Tuesday, December 4, 2012

Dealing with Anger

by M. J. Joachim
Anger is an intrusive and difficult feeling to address. However, it’s not a reason to despair, because it is perfectly acceptable to scream and act like a crazy person when you’re angry.

Just not at anyone or anything…which includes people, pets and inanimate objects that will end up needing to be fixed or replaced.

So many proverbs, psalms and various words of wisdom tell us plainly – release your anger to feel better.

It’s true. I remember one doctor who told me I carry my anger in my back. All this time I thought my back gave me trouble from an old teenage injury. Funny how a little appropriate anger releasing makes the back feel better on tumultuous days.

Ever hear of tension headaches? How about sour tummies or irritable bowel syndrome? Yes, these are also affected by stuffing anger down, until you just can’t see straight anymore.

I’m not saying you’ll get rid of all your health problems. However, I do believe part of being healthy requires a proper state of mind, body and soul…balanced, centered and focused on a lot more positives than negatives in life.

That doesn’t mean there’s never a reason to get downright angry; however, problems can and often do occur when we hold that anger in, because there’s simply no proper way to release it correctly.

I mean, think about the victims of Jerry Sandusky, and other people who have been completely violated and “hushed” in the name of …


Is there anything worth making a rape victim keep the peace, in the name of protecting the rapist????!!!!

For decades, those victims could do nothing. There was no justice, and if anyone ever has a right to be angry, it’s the one who’s been violated, only to be kept quiet for the sake of … well, like I said before, 


They (his victims) knew the guy wouldn’t be stopped. There was nothing they could do to prevent him from hurting others. They had no support or help to deal with what had happened to them, and they had no way of preventing it from happening to those who followed them. Talk about guilt – this climbs completely off the radar charts, and you can bet it’s an explosive matter, to be sure!

It’s old news, I know…

But there are countless victims every day – people we don’t hear about, who live with the guilt, shame, anger and countless other emotions that go with being violated and/or abused. Most of them won’t be publicized…too many of them will find a way to move on and have as much of a normal life as possible.

Release the anger…let it out!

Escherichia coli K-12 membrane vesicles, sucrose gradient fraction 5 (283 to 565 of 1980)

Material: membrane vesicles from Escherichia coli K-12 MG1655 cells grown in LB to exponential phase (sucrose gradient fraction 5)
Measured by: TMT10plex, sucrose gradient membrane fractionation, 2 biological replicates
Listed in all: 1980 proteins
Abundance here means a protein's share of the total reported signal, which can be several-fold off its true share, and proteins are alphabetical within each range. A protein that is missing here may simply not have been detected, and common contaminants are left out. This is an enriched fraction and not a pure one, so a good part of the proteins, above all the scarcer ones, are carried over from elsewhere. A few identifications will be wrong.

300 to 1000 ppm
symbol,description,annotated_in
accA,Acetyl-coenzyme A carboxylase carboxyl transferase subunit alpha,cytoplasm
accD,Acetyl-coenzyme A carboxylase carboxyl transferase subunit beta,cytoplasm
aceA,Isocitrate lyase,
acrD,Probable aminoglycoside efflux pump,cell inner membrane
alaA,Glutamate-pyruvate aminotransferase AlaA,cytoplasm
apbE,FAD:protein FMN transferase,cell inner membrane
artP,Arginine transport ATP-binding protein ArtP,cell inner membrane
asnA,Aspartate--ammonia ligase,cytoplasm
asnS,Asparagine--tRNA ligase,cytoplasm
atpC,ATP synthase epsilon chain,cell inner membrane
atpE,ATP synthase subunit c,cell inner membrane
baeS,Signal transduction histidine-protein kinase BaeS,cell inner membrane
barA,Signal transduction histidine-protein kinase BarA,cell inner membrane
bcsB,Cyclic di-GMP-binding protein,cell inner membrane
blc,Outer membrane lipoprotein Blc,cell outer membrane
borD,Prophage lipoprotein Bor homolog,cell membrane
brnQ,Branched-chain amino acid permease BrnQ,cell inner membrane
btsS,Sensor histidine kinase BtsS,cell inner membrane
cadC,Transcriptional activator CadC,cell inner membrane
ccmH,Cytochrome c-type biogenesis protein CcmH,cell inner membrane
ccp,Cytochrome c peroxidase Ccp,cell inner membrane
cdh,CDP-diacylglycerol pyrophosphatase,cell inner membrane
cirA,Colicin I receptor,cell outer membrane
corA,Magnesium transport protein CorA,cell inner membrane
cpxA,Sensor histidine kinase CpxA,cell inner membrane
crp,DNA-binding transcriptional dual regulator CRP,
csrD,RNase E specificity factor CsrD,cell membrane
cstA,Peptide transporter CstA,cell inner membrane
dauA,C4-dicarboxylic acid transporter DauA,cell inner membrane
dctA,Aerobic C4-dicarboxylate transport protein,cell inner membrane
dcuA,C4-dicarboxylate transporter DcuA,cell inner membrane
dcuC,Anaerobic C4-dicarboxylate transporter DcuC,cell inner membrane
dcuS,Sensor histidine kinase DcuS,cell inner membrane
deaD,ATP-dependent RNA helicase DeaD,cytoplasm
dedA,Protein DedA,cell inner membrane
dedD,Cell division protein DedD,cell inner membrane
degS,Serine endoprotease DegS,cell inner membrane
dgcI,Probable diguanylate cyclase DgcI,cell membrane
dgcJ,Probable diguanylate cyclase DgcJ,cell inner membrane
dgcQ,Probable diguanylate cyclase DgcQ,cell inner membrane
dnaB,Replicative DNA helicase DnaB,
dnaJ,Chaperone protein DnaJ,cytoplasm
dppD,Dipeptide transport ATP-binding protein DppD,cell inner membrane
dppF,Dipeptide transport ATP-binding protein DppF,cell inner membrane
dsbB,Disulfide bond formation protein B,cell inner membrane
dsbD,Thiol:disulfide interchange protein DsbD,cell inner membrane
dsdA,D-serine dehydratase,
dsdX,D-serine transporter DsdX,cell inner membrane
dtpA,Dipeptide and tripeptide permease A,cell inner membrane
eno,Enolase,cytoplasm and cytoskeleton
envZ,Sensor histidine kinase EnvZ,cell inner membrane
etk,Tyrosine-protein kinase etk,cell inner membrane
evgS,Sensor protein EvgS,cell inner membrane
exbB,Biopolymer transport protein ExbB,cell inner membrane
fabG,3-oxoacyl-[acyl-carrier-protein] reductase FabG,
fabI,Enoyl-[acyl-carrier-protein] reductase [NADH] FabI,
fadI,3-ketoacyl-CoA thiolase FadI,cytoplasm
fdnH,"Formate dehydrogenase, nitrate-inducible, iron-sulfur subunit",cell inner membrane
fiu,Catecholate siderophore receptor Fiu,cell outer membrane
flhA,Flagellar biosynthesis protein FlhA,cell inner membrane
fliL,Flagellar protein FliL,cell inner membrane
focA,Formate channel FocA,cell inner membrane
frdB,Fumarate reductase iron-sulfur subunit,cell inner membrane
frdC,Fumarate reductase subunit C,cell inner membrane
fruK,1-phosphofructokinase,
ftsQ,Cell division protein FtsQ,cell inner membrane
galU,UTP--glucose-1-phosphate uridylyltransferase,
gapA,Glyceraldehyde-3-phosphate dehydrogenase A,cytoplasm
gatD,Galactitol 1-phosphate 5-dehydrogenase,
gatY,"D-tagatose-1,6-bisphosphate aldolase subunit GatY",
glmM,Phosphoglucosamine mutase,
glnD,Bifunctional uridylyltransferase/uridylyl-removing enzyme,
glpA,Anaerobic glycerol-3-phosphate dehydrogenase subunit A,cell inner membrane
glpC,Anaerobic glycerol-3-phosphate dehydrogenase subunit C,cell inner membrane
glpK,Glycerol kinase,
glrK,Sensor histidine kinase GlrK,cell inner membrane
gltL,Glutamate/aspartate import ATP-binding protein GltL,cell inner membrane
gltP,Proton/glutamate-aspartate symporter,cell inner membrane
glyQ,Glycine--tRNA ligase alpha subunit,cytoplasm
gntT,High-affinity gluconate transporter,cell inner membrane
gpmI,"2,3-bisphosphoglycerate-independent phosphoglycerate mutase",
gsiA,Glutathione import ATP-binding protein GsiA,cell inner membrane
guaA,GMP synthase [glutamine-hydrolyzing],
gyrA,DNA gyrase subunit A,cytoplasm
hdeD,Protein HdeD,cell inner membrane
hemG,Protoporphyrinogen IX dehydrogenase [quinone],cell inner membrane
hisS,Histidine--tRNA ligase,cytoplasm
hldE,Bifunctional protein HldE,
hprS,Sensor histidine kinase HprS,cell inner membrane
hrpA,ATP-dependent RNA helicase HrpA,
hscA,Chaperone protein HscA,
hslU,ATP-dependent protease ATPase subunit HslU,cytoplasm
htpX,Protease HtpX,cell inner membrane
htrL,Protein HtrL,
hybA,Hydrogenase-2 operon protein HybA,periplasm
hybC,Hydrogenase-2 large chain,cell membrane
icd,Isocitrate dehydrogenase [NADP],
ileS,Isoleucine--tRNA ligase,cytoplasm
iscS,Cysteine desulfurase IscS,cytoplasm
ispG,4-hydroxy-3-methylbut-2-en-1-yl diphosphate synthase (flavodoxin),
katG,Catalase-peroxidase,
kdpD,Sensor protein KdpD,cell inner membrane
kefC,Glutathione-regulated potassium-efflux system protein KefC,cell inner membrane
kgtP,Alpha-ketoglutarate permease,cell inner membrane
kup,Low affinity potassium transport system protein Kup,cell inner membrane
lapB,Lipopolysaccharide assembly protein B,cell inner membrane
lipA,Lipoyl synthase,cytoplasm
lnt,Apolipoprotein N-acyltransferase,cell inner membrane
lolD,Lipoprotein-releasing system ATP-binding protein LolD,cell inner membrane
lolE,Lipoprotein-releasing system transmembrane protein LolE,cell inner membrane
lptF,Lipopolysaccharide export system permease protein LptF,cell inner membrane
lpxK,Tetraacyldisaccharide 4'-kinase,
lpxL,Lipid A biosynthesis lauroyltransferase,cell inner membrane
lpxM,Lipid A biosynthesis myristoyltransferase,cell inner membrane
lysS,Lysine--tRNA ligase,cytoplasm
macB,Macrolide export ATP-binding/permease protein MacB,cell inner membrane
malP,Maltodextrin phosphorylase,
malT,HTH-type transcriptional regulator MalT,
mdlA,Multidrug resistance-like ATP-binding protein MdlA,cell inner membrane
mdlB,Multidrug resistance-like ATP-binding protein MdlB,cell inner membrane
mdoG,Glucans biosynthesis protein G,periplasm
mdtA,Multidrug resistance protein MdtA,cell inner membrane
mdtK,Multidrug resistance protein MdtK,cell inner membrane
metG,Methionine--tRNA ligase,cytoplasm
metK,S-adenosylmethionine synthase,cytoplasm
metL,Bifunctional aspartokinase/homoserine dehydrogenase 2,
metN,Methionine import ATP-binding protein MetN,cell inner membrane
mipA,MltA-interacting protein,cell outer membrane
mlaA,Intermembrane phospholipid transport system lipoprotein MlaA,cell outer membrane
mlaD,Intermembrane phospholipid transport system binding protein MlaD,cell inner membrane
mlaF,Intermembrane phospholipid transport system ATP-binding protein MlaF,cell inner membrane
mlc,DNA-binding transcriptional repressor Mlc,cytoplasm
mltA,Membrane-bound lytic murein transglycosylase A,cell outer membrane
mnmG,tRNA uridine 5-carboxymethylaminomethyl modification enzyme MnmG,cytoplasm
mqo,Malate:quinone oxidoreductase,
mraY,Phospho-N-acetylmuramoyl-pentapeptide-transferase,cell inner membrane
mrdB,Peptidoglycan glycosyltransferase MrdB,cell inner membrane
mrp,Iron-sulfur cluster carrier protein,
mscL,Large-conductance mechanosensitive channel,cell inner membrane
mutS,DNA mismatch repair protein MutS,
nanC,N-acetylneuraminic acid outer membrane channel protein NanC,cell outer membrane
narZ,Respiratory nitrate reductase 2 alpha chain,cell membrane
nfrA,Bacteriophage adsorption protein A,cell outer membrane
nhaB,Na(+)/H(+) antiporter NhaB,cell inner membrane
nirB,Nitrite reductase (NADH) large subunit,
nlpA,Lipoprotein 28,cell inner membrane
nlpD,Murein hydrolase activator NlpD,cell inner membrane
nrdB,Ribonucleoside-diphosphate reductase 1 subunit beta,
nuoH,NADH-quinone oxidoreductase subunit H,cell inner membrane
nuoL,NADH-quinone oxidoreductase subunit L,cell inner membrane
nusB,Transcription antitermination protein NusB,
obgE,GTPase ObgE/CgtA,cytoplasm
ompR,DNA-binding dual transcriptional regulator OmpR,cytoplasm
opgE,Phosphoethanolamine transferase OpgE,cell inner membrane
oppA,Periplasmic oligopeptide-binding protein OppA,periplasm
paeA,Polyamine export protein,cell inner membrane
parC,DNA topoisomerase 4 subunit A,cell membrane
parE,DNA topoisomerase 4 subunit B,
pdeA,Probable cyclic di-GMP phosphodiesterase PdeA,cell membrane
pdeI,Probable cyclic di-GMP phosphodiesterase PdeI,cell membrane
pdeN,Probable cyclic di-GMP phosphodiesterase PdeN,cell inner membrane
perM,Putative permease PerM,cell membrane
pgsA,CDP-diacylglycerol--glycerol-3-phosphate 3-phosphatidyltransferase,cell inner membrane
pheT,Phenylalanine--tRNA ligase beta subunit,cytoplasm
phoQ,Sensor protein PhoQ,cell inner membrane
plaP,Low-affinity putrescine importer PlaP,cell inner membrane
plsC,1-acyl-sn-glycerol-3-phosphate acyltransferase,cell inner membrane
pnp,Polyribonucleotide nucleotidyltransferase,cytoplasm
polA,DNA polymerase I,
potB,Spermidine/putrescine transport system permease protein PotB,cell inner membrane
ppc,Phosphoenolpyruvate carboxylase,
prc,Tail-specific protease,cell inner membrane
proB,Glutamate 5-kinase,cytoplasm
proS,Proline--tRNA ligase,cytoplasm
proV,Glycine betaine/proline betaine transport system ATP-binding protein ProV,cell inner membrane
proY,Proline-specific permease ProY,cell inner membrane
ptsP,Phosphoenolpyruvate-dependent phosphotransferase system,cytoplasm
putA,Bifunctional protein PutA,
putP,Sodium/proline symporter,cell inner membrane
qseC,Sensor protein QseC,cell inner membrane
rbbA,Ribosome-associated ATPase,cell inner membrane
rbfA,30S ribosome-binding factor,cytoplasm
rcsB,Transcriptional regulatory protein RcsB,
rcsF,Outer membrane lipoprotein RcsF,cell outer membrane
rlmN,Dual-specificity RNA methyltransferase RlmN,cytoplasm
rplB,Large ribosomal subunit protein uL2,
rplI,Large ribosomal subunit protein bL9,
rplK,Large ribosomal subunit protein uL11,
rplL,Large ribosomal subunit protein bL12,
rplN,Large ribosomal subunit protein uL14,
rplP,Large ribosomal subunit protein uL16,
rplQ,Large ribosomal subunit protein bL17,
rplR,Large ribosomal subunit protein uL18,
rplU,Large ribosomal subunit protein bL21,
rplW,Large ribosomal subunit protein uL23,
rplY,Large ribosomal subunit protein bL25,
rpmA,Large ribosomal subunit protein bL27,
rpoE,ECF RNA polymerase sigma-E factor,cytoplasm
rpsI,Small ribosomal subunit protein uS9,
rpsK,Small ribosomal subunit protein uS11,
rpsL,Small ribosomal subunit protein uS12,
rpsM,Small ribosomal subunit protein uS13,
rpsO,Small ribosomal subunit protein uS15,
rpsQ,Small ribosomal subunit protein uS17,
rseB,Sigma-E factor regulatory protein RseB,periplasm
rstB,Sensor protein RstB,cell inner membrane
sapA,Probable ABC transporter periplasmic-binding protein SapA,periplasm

Punch the air in an empty field and scream!

Say all those horrible thoughts out loud, in the privacy of your own house, when no one else is home.

Scream louder than the ocean, when you’re at the beach and no one else is around.

Take that shovel in your back yard and dig – dig hard, dry land, slamming that shovel into the ground.

Run – as in, “Run, Forest run!” Run as far and hard as you need to – call a cab for a ride home, if necessary.

No one has to know, see or hear the poisons you’re disposing of…and once they’re gone, you don’t ever have to look at or feel them again.

Just don’t write them down….not even if you plan to burn them right away.

Don’t ever write them down. Anger is not something to dwell on and revisit. It’s something to release and get rid of, once and for all!

And remember, it's not a sin to be angry. Who or what gets caught in the crossfire when you're angry, now that's another story entirely. 

That’s all for now, good people J
Until next time, I wish you peace!

M. J.

©2012 All Rights Reserved
Photo Credits:  Wikipedia Commons, Public Domain, Machine Elf - 1735; Wikipedia Commons, Public Domain, John Martin 

Saturday, December 1, 2012

Catholic Papal Succession: Pope Anacletus, Our 3rd Pope

by M. J. Joachim
Anacletus, Anencletus or, for those who prefer nicknames, Cletus…

He is listed as our third pope in the history of papal succession, his reign being from 76 A.D. to 88 A.D.

As can be expected since these were the days of the Early Church, Anacletus was a convert to Christianity. By all accounts, he was a Roman, though his name is of Greek origin.

Following in the footsteps of St. Peter and St. Linus before him, Cletus is called by name in Eucharistic Prayer I, when it is prayed during Mass. He was also canonized and is listed as a saint in the Church.

“Anacletus evidently exercised a position of pastoral leadership in Rome, but the monoepiscopal structure (also known as the monarchical episcopate) was still not in place there.” (McBrien, Lives of the Popes)

Several sources indicate Cletus ordained priests and a few state that he most likely created individual parishes, during his reign of approximately twelve years. “That he ordained a certain number of priests is nearly all we have of positive record about him,” states The Original Catholic Encyclopedia.

Historical documents also prove St. Anacletus died as a martyr; he is said to be buried in Vatican City near Sts. Peter and Linus, the popes who preceded him. His death is estimated to have occurred in or around 91 A.D.

That’s all for now, kind followers. Until next time, I wish you well J

M. J.

©2012 All Rights Reserved
Photo Credit:  Wikipedia Commons, Public Domain, Pope Anacletus as depicted in the Sistine Chapel